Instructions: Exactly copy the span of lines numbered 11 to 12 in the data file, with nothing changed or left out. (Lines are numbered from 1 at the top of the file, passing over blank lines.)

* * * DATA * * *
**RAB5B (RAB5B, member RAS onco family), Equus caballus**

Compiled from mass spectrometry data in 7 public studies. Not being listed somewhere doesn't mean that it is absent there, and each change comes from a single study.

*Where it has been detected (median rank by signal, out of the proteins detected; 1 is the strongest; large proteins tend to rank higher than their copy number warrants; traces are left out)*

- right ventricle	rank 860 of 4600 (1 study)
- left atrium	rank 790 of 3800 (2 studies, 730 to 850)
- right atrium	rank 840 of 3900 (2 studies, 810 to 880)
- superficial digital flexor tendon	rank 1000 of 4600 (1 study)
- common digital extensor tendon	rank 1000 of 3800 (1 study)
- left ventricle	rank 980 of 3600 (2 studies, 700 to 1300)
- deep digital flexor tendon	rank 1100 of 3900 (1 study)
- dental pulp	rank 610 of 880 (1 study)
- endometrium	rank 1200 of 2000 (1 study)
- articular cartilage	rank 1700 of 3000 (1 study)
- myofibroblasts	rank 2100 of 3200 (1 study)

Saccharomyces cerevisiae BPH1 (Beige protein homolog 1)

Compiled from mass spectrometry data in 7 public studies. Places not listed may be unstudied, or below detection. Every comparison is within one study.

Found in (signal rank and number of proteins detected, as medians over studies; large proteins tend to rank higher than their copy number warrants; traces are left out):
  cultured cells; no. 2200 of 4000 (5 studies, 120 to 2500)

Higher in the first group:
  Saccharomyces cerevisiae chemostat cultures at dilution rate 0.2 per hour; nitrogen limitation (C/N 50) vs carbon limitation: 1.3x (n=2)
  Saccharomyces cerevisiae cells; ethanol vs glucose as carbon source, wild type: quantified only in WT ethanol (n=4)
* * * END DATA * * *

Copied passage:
- dental pulp	rank 610 of 880 (1 study)
- endometrium	rank 1200 of 2000 (1 study)